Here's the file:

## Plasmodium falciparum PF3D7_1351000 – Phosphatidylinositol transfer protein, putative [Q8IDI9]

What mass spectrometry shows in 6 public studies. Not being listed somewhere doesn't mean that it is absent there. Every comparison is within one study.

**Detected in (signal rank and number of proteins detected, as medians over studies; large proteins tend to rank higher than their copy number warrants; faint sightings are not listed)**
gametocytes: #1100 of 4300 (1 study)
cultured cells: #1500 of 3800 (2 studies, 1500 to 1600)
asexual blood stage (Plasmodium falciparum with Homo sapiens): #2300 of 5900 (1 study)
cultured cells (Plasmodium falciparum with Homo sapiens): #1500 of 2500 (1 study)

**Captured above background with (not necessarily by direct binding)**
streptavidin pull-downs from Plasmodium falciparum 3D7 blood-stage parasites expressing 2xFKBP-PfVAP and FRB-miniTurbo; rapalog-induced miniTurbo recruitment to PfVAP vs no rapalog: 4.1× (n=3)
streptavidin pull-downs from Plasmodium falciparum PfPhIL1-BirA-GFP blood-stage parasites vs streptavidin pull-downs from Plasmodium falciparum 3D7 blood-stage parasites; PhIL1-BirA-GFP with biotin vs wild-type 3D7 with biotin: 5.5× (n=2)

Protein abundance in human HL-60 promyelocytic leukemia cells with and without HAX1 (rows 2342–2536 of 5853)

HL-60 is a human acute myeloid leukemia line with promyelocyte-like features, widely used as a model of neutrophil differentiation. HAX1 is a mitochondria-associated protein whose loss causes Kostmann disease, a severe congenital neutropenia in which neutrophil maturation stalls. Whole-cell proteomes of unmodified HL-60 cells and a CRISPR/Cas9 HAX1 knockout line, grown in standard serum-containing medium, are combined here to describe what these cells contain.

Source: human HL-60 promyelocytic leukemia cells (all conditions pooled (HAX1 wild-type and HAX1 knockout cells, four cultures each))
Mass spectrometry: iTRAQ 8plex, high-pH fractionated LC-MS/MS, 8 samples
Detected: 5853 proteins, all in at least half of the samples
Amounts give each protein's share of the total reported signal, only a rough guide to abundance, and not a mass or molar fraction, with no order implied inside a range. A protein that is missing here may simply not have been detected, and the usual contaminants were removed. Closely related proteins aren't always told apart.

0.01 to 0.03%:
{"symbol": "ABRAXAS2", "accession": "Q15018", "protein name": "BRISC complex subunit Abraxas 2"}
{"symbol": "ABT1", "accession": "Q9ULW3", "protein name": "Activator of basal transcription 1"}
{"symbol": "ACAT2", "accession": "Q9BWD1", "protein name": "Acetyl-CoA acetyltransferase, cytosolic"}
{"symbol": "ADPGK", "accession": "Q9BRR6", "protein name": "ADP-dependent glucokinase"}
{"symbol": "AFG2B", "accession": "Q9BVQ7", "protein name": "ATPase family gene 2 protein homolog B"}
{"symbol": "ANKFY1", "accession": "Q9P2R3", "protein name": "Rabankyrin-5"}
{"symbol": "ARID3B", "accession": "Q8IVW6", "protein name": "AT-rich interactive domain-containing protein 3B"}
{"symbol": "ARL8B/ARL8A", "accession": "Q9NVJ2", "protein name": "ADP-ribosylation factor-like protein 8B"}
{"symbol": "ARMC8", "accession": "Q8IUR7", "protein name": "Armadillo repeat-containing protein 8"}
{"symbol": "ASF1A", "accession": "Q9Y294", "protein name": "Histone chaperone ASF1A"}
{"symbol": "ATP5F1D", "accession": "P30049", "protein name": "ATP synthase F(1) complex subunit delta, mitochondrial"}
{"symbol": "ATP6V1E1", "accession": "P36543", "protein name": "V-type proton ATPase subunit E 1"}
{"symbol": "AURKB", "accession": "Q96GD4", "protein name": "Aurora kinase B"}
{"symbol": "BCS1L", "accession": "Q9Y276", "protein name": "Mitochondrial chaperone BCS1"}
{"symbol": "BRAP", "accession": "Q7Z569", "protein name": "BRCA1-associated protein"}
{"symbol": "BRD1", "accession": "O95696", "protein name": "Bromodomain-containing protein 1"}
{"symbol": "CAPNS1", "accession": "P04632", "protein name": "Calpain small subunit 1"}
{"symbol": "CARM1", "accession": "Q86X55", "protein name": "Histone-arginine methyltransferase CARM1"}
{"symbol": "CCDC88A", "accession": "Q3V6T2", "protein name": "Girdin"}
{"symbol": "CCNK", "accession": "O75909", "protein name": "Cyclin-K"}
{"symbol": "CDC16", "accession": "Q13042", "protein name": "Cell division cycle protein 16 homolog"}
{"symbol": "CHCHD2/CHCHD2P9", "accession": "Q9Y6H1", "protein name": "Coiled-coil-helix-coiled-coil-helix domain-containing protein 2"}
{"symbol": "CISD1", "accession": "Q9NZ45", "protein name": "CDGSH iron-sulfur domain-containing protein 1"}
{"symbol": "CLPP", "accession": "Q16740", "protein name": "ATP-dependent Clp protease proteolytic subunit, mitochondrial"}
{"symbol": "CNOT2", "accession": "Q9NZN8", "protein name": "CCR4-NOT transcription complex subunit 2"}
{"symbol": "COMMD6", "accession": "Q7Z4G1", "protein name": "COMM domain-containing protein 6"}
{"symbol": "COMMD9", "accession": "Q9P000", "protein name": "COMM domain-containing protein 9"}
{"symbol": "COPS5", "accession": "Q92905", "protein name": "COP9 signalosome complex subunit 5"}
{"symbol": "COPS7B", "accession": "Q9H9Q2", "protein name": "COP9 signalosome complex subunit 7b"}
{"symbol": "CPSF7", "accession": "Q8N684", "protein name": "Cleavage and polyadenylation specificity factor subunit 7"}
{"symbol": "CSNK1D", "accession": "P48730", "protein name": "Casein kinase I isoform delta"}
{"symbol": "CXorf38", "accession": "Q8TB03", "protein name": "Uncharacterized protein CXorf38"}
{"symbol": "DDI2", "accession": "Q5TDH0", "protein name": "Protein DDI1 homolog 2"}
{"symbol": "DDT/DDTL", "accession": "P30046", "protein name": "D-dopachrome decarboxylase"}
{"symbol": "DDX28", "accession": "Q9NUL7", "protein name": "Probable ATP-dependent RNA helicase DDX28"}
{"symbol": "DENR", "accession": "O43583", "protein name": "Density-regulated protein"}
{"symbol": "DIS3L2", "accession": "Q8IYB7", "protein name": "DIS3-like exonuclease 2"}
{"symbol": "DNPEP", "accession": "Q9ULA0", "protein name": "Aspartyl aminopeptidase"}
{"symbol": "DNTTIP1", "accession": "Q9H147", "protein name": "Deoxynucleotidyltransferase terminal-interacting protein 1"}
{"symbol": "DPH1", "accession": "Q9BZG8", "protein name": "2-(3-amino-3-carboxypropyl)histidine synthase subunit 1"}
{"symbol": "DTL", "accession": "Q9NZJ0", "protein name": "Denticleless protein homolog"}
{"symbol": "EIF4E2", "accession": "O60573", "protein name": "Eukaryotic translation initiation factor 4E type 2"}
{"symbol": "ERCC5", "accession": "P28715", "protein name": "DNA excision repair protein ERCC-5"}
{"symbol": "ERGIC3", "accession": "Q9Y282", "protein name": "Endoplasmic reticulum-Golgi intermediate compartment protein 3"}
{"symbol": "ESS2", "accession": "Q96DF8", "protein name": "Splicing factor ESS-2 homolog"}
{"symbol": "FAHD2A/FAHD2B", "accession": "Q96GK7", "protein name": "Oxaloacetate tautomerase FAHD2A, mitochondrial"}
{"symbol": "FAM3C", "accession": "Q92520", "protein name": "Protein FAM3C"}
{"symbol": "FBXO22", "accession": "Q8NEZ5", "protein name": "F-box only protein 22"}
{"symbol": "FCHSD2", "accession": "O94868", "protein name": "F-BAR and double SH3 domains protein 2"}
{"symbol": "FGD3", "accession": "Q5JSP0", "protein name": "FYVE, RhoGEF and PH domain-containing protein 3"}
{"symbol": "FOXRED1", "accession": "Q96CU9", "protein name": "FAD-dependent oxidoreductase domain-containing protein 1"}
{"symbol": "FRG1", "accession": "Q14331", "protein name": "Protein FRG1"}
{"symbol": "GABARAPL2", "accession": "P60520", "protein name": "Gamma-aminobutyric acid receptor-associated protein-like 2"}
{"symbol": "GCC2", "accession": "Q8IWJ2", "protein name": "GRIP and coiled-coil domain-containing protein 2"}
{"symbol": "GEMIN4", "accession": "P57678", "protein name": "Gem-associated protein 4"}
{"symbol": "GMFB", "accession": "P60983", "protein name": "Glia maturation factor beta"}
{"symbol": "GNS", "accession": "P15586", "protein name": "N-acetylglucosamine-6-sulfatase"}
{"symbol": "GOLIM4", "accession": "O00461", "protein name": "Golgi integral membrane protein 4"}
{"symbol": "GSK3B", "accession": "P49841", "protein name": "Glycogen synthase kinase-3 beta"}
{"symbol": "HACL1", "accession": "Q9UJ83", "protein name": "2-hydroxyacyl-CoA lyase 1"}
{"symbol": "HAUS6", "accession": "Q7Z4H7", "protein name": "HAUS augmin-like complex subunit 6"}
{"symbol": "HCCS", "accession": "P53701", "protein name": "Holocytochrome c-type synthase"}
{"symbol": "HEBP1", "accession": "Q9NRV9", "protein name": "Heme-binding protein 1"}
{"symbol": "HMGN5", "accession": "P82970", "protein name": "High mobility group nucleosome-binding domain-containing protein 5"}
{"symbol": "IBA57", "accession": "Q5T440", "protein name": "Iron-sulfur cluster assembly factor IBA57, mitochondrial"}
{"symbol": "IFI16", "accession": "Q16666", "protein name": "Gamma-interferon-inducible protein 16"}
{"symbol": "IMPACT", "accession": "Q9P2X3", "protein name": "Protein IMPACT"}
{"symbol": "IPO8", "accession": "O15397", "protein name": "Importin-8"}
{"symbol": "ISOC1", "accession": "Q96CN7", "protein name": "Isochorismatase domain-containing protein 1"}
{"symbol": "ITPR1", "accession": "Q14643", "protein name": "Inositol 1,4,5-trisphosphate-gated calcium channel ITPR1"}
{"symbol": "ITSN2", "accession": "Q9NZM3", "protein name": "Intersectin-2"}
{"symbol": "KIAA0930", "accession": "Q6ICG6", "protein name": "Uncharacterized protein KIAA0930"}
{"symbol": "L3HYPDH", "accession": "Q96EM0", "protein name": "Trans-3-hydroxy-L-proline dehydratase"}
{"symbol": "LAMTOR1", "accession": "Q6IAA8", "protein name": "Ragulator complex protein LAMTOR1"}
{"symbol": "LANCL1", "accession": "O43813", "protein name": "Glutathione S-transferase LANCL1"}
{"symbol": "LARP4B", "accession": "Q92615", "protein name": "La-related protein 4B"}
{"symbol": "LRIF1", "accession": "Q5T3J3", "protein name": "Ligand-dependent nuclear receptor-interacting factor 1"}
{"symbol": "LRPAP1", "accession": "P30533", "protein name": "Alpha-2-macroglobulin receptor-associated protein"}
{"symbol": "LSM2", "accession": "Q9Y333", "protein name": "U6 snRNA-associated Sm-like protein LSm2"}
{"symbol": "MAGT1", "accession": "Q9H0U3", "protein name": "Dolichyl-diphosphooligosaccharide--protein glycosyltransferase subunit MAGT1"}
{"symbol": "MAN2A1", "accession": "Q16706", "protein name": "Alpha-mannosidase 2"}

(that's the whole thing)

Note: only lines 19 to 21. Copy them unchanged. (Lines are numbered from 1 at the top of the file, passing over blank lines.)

{"symbol": "ABT1", "accession": "Q9ULW3", "protein name": "Activator of basal transcription 1"}
{"symbol": "ACAT2", "accession": "Q9BWD1", "protein name": "Acetyl-CoA acetyltransferase, cytosolic"}
{"symbol": "ADPGK", "accession": "Q9BRR6", "protein name": "ADP-dependent glucokinase"}